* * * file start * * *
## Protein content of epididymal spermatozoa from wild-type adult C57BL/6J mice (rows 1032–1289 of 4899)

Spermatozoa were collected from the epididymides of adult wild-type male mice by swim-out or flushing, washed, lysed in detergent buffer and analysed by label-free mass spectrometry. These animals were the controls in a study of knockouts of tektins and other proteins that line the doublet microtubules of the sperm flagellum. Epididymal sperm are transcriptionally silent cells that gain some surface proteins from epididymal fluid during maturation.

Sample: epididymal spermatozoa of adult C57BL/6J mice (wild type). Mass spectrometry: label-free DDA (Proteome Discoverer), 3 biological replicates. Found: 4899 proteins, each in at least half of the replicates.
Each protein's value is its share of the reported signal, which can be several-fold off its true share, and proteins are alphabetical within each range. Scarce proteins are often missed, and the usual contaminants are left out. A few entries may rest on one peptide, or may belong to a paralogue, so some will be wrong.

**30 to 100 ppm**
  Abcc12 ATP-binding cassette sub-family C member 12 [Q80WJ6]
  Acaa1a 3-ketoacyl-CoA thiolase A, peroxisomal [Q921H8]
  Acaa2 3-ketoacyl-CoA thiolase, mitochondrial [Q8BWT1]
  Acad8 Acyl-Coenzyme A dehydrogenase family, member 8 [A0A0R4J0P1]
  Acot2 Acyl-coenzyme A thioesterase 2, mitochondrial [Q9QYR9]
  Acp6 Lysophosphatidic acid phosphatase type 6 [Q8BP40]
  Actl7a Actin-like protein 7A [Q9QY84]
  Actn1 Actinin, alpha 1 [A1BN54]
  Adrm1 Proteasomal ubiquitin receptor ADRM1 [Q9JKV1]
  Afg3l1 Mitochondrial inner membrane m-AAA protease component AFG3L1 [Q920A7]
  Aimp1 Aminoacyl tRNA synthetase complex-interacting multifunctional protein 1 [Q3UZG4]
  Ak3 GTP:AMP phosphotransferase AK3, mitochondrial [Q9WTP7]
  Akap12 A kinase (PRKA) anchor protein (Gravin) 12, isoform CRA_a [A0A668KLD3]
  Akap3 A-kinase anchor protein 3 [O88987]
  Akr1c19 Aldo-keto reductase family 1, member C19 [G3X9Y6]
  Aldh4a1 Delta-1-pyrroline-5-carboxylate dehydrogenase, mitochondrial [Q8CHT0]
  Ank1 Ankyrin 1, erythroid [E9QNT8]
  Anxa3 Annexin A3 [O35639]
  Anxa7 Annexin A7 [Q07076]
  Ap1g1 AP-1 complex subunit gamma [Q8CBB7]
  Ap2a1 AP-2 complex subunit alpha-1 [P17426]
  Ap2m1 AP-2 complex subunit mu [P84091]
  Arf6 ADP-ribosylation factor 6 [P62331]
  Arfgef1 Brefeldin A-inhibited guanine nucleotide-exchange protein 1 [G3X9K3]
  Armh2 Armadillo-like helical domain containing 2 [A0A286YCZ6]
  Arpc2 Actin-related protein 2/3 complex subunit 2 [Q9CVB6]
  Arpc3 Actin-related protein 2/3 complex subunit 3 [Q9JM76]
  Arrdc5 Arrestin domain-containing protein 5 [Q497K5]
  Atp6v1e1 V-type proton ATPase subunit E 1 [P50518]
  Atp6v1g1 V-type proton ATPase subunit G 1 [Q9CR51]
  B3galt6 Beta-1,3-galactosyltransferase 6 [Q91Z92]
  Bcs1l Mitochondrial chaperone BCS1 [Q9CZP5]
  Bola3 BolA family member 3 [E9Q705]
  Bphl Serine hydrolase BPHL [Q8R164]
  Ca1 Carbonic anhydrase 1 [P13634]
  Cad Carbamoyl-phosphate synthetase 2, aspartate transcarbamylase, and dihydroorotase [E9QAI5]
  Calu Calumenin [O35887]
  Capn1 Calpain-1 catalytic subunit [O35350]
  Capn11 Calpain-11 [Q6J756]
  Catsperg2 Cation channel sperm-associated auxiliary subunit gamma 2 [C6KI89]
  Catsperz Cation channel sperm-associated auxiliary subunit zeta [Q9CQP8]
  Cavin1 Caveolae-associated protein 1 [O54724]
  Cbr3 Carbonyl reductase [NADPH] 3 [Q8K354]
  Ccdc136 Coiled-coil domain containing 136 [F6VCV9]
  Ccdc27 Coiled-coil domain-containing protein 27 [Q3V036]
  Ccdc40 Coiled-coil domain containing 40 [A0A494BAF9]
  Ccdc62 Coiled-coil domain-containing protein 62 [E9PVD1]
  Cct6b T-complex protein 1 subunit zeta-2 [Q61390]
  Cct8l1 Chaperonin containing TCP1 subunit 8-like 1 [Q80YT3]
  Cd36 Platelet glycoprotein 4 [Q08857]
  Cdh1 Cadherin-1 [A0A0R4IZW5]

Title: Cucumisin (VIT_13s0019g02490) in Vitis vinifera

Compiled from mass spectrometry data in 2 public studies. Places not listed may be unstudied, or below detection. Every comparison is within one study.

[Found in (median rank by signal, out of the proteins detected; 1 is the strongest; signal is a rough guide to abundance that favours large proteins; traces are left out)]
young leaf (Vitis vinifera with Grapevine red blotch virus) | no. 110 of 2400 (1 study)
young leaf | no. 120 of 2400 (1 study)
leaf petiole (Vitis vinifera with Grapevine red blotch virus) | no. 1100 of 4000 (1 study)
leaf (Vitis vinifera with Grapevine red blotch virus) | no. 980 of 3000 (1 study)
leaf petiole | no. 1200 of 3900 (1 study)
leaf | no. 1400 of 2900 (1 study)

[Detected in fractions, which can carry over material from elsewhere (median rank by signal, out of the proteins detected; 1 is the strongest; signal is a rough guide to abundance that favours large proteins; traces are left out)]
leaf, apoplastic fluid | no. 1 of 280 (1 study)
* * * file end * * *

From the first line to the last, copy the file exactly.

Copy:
## Protein content of epididymal spermatozoa from wild-type adult C57BL/6J mice (rows 1032–1289 of 4899)

Spermatozoa were collected from the epididymides of adult wild-type male mice by swim-out or flushing, washed, lysed in detergent buffer and analysed by label-free mass spectrometry. These animals were the controls in a study of knockouts of tektins and other proteins that line the doublet microtubules of the sperm flagellum. Epididymal sperm are transcriptionally silent cells that gain some surface proteins from epididymal fluid during maturation.

Sample: epididymal spermatozoa of adult C57BL/6J mice (wild type). Mass spectrometry: label-free DDA (Proteome Discoverer), 3 biological replicates. Found: 4899 proteins, each in at least half of the replicates.
Each protein's value is its share of the reported signal, which can be several-fold off its true share, and proteins are alphabetical within each range. Scarce proteins are often missed, and the usual contaminants are left out. A few entries may rest on one peptide, or may belong to a paralogue, so some will be wrong.

**30 to 100 ppm**
  Abcc12 ATP-binding cassette sub-family C member 12 [Q80WJ6]
  Acaa1a 3-ketoacyl-CoA thiolase A, peroxisomal [Q921H8]
  Acaa2 3-ketoacyl-CoA thiolase, mitochondrial [Q8BWT1]
  Acad8 Acyl-Coenzyme A dehydrogenase family, member 8 [A0A0R4J0P1]
  Acot2 Acyl-coenzyme A thioesterase 2, mitochondrial [Q9QYR9]
  Acp6 Lysophosphatidic acid phosphatase type 6 [Q8BP40]
  Actl7a Actin-like protein 7A [Q9QY84]
  Actn1 Actinin, alpha 1 [A1BN54]
  Adrm1 Proteasomal ubiquitin receptor ADRM1 [Q9JKV1]
  Afg3l1 Mitochondrial inner membrane m-AAA protease component AFG3L1 [Q920A7]
  Aimp1 Aminoacyl tRNA synthetase complex-interacting multifunctional protein 1 [Q3UZG4]
  Ak3 GTP:AMP phosphotransferase AK3, mitochondrial [Q9WTP7]
  Akap12 A kinase (PRKA) anchor protein (Gravin) 12, isoform CRA_a [A0A668KLD3]
  Akap3 A-kinase anchor protein 3 [O88987]
  Akr1c19 Aldo-keto reductase family 1, member C19 [G3X9Y6]
  Aldh4a1 Delta-1-pyrroline-5-carboxylate dehydrogenase, mitochondrial [Q8CHT0]
  Ank1 Ankyrin 1, erythroid [E9QNT8]
  Anxa3 Annexin A3 [O35639]
  Anxa7 Annexin A7 [Q07076]
  Ap1g1 AP-1 complex subunit gamma [Q8CBB7]
  Ap2a1 AP-2 complex subunit alpha-1 [P17426]
  Ap2m1 AP-2 complex subunit mu [P84091]
  Arf6 ADP-ribosylation factor 6 [P62331]
  Arfgef1 Brefeldin A-inhibited guanine nucleotide-exchange protein 1 [G3X9K3]
  Armh2 Armadillo-like helical domain containing 2 [A0A286YCZ6]
  Arpc2 Actin-related protein 2/3 complex subunit 2 [Q9CVB6]
  Arpc3 Actin-related protein 2/3 complex subunit 3 [Q9JM76]
  Arrdc5 Arrestin domain-containing protein 5 [Q497K5]
  Atp6v1e1 V-type proton ATPase subunit E 1 [P50518]
  Atp6v1g1 V-type proton ATPase subunit G 1 [Q9CR51]
  B3galt6 Beta-1,3-galactosyltransferase 6 [Q91Z92]
  Bcs1l Mitochondrial chaperone BCS1 [Q9CZP5]
  Bola3 BolA family member 3 [E9Q705]
  Bphl Serine hydrolase BPHL [Q8R164]
  Ca1 Carbonic anhydrase 1 [P13634]
  Cad Carbamoyl-phosphate synthetase 2, aspartate transcarbamylase, and dihydroorotase [E9QAI5]
  Calu Calumenin [O35887]
  Capn1 Calpain-1 catalytic subunit [O35350]
  Capn11 Calpain-11 [Q6J756]
  Catsperg2 Cation channel sperm-associated auxiliary subunit gamma 2 [C6KI89]
  Catsperz Cation channel sperm-associated auxiliary subunit zeta [Q9CQP8]
  Cavin1 Caveolae-associated protein 1 [O54724]
  Cbr3 Carbonyl reductase [NADPH] 3 [Q8K354]
  Ccdc136 Coiled-coil domain containing 136 [F6VCV9]
  Ccdc27 Coiled-coil domain-containing protein 27 [Q3V036]
  Ccdc40 Coiled-coil domain containing 40 [A0A494BAF9]
  Ccdc62 Coiled-coil domain-containing protein 62 [E9PVD1]
  Cct6b T-complex protein 1 subunit zeta-2 [Q61390]
  Cct8l1 Chaperonin containing TCP1 subunit 8-like 1 [Q80YT3]
  Cd36 Platelet glycoprotein 4 [Q08857]
  Cdh1 Cadherin-1 [A0A0R4IZW5]

Title: Cucumisin (VIT_13s0019g02490) in Vitis vinifera

Compiled from mass spectrometry data in 2 public studies. Places not listed may be unstudied, or below detection. Every comparison is within one study.

[Found in (median rank by signal, out of the proteins detected; 1 is the strongest; signal is a rough guide to abundance that favours large proteins; traces are left out)]
young leaf (Vitis vinifera with Grapevine red blotch virus) | no. 110 of 2400 (1 study)
young leaf | no. 120 of 2400 (1 study)
leaf petiole (Vitis vinifera with Grapevine red blotch virus) | no. 1100 of 4000 (1 study)
leaf (Vitis vinifera with Grapevine red blotch virus) | no. 980 of 3000 (1 study)
leaf petiole | no. 1200 of 3900 (1 study)
leaf | no. 1400 of 2900 (1 study)

[Detected in fractions, which can carry over material from elsewhere (median rank by signal, out of the proteins detected; 1 is the strongest; signal is a rough guide to abundance that favours large proteins; traces are left out)]
leaf, apoplastic fluid | no. 1 of 280 (1 study)